In My Most Worn, Bazaar editors share the style gadgets they cherish greater than any others of their closets. Right here, senior style editor Tara Gonzalez explains why a swimsuit made by an Icelandic model recognized for its puffer jackets is an sudden summer time go-to.
For a very long time, I used to be satisfied Pamela Anderson had ruined one-piece swimsuits. She appeared so divine and so good in her signature purple swimsuit, all hope for the remainder of us appeared misplaced. After being raised on images of her operating throughout the seashore on Baywatch, I discovered a swimsuit just like hers in highschool—solely to be left confused after I didn’t immediately remodel into an earthbound goddess after slipping it on.
There’s simply one thing in regards to the simplicity of a one-piece swimsuit. And for many of my life, I used to be satisfied that one thing was possessed solely by Anderson, and that the remainder of us simply didn’t have it. She made a reputation for herself by exhibiting pores and skin, however she made the easy purple swimsuit look attractive as a result of she oozed her signature confidence even whereas extra covered-up. Chasing that refined sensuality felt not possible to me.
Till I went to Iceland.
The Nordic area shouldn’t be a spot usually related to swimwear. After I packed my bag for a visit there final December, I completely forgot to deliver a swimsuit, regardless of realizing I might be visiting the well-known blue lagoon close to the capital of Reykjavík. Then, at 66°North’s flagship retailer, I picked up a one-piece that made me perceive the silhouette’s enchantment. The Icelandic model first made a reputation for itself in 1926 with puffer coats made for the nation’s search-and-rescue groups, and extra lately for its standard style collaborations with manufacturers like Ganni and Charlie Constantinou. It additionally makes a signature one-piece that stood out amongst its different choices constructed for a lot extra excessive circumstances.
The Alda swimsuit by 66°North doesn’t come within the fiery purple Anderson made standard. However the 4 colours which might be out there embrace “Elf Queen,” a lightweight purple whose title was sufficient to persuade me that if I wore it, I might emerge from the water with the eccentric ethereal vitality of Björk. The inside track-neck design has a particular emblem cross strap and excessive leg, and the swimsuit is crafted out of a chlorine-resistant materials from Italian cloth producer Carvico. Regardless of my failure to fall in love with related fits up to now, this one felt completely different.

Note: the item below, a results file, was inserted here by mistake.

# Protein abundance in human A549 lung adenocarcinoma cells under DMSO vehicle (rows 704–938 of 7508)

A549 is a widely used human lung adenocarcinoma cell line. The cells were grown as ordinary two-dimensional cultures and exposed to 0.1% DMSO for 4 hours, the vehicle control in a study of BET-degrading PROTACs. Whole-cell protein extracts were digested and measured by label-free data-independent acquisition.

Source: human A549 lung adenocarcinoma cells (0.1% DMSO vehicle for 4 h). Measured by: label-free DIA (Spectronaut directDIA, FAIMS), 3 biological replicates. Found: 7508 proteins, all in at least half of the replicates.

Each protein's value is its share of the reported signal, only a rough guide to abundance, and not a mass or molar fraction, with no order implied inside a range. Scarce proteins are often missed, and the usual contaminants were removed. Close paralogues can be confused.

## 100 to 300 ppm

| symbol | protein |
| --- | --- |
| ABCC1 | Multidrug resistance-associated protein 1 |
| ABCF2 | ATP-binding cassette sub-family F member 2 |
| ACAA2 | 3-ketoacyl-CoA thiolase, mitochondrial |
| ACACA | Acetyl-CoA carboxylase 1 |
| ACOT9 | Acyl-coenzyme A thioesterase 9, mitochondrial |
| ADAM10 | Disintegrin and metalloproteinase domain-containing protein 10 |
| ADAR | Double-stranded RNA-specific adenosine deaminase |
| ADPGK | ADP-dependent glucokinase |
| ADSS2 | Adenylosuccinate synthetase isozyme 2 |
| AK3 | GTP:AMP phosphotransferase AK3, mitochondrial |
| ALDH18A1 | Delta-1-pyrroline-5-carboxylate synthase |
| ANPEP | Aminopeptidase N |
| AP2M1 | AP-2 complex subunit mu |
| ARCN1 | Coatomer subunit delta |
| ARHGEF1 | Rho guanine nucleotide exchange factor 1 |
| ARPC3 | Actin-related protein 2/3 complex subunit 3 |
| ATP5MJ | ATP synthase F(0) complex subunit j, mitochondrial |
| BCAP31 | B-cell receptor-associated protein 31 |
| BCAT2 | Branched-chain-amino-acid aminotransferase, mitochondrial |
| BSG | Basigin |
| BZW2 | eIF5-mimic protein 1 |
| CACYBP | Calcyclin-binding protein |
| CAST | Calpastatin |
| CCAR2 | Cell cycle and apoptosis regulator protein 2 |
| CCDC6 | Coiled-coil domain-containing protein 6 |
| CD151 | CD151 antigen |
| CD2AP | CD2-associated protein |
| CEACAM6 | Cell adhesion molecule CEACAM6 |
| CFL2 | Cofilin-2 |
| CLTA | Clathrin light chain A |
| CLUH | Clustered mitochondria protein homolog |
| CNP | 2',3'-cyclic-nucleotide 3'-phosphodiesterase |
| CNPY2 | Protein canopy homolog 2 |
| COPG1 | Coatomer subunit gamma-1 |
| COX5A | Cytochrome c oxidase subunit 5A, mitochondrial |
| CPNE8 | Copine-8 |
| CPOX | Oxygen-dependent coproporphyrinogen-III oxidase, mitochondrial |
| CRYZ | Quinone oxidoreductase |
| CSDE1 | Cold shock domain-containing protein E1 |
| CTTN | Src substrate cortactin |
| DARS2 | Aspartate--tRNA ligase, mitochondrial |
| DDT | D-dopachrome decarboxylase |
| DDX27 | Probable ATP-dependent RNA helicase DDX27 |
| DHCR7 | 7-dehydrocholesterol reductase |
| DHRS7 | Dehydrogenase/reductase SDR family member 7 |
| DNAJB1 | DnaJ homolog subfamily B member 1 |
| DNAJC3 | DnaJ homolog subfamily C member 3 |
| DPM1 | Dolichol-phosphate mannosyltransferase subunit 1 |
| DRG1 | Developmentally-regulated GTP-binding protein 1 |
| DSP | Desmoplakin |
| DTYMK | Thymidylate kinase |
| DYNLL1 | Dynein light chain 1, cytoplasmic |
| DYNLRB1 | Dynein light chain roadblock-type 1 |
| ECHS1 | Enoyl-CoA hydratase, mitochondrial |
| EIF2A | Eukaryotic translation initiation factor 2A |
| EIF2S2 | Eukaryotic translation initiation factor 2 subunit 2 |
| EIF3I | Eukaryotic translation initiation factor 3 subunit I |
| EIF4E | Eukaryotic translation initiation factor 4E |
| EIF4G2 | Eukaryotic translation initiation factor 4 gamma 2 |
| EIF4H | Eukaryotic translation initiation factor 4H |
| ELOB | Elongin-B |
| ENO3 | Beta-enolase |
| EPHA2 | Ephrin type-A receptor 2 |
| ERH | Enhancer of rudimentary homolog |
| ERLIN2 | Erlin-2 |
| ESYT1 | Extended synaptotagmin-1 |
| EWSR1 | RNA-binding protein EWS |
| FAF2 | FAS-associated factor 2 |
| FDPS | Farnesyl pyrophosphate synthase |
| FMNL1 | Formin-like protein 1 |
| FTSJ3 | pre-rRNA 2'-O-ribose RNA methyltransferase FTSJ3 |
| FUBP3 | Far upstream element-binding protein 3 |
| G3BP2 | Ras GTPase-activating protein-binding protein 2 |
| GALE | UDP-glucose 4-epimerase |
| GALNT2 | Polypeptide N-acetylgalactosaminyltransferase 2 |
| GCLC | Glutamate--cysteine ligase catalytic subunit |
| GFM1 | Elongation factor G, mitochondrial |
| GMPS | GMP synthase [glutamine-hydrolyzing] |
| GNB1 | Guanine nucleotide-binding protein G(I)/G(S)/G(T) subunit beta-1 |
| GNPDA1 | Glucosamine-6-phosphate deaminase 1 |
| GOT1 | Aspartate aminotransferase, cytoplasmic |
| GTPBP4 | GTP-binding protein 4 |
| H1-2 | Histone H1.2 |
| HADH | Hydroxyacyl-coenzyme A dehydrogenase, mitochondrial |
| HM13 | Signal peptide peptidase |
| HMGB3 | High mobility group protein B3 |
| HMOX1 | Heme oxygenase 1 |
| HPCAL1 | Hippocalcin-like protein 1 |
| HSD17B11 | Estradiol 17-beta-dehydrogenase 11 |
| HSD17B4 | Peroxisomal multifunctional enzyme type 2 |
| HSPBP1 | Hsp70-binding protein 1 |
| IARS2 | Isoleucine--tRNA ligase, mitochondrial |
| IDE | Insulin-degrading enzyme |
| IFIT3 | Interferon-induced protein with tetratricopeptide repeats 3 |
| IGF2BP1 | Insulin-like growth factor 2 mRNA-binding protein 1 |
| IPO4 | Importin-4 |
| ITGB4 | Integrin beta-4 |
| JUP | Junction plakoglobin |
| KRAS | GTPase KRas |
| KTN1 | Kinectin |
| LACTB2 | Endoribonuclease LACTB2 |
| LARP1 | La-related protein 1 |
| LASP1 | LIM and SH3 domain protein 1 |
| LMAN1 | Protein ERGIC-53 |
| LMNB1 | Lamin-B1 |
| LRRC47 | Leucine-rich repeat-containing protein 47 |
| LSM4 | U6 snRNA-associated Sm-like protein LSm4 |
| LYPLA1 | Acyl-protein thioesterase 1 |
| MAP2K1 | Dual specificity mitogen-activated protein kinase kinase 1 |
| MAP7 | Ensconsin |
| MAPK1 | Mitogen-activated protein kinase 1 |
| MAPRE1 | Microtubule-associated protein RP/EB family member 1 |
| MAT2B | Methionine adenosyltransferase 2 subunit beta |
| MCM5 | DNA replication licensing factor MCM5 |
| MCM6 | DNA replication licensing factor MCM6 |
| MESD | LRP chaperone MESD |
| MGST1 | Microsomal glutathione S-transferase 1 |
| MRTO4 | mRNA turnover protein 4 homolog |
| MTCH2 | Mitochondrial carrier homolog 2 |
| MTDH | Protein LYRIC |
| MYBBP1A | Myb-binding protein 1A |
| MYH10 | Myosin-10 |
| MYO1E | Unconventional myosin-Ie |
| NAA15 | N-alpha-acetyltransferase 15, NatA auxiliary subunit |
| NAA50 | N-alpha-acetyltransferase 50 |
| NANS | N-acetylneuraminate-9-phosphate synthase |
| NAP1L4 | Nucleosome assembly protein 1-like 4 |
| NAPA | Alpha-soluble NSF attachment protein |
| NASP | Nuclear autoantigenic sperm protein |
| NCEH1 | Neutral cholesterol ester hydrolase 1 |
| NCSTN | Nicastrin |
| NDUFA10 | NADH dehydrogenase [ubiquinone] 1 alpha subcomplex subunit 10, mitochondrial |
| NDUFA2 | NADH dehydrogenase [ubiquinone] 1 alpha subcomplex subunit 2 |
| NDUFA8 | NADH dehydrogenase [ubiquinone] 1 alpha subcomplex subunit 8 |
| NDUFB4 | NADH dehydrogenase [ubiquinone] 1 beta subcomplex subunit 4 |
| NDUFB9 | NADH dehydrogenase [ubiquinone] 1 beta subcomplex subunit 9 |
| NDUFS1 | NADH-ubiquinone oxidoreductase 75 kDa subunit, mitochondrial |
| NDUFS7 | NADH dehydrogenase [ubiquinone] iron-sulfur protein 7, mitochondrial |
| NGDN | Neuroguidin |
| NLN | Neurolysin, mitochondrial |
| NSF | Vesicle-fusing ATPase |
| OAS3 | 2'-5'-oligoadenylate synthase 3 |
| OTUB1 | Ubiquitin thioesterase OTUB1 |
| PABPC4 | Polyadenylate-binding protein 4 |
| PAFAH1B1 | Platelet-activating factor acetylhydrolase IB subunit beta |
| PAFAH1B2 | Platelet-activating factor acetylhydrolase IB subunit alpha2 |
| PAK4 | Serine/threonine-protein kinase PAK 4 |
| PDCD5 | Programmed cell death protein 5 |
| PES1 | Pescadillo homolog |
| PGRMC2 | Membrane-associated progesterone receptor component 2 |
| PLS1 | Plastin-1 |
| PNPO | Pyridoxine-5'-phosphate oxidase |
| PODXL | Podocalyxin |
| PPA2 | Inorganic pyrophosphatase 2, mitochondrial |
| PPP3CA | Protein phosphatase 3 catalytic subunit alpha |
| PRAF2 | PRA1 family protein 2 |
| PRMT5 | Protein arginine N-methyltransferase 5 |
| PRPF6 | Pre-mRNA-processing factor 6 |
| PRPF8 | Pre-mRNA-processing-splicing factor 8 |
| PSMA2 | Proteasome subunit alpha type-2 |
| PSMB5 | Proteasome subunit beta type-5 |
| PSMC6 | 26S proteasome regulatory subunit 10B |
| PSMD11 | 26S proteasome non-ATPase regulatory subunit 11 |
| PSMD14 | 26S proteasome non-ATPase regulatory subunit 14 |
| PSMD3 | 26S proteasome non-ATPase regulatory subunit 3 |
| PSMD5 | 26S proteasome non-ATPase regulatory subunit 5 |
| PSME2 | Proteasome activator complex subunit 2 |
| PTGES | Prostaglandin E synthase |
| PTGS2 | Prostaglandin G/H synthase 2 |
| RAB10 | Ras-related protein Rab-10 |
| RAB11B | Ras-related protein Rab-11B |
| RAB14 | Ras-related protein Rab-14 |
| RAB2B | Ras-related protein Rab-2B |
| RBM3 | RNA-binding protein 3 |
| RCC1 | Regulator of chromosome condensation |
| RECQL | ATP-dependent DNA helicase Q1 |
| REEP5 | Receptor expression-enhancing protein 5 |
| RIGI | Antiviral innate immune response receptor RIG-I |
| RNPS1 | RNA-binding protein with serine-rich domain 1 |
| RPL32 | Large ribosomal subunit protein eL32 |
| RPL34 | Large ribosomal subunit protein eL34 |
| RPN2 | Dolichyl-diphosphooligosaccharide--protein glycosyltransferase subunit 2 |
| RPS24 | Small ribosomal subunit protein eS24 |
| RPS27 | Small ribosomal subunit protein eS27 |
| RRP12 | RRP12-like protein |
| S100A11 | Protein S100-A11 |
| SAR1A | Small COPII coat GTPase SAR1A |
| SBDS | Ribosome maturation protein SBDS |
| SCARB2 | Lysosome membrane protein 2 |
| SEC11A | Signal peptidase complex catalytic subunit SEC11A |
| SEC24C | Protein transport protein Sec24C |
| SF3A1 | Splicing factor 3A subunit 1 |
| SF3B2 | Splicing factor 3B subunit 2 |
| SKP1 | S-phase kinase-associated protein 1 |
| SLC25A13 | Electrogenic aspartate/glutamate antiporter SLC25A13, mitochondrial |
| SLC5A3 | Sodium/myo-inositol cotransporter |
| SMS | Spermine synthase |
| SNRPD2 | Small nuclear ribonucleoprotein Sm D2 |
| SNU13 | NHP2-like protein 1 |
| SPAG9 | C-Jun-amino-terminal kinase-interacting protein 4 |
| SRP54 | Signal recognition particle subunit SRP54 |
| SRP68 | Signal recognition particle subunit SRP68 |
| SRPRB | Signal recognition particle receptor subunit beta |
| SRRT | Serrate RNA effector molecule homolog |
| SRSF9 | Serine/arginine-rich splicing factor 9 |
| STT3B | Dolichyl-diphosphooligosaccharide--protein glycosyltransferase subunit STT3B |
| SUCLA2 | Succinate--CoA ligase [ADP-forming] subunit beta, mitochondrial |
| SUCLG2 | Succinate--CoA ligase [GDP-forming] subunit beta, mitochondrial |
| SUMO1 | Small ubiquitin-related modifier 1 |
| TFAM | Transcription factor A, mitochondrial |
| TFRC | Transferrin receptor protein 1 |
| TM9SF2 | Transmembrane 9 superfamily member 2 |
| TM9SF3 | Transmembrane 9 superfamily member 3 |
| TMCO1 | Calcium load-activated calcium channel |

Maybe it was that, like all the pieces 66°North makes, the swimsuit was designed with goal. I’ve greater than a handful of bikinis and one-pieces that immediately invite wardrobe malfunctions after encountering a singular giant wave. I’ve even relegated a few of them to a particular pile, solely to be worn after I’m sure I received’t be transferring a lot on the seashore, or swimming in any respect. However the Alda is one thing I might simply do laps in, with out a fear on the planet. And the convenience with which I might put on it provides me that confidence I’ve been looking for in related swimsuits.
I wore it to the blue lagoon out of necessity—I had nothing else with me—however I’ve since packed it on each seaside trip or seashore weekend I’ve gone on. I’ve additionally discovered myself desirous to put on it out as a bodysuit, styled with chunky cardigans within the winter and lengthy maxi skirts in the summertime. It’s essentially the most sudden swimwear staple I’ve, which I feel additionally lies on the core of its enchantment. And it’s the kind of factor high-school me was desperately looking for however didn’t understand might solely be discovered 2,737 miles away, in a spot the place I least anticipated it.
Tara Gonzalez is the Senior Trend Editor at Harper’s Bazaar. Beforehand, she was the type author at InStyle, founding commerce editor at Glamour, and style editor at Coveteur.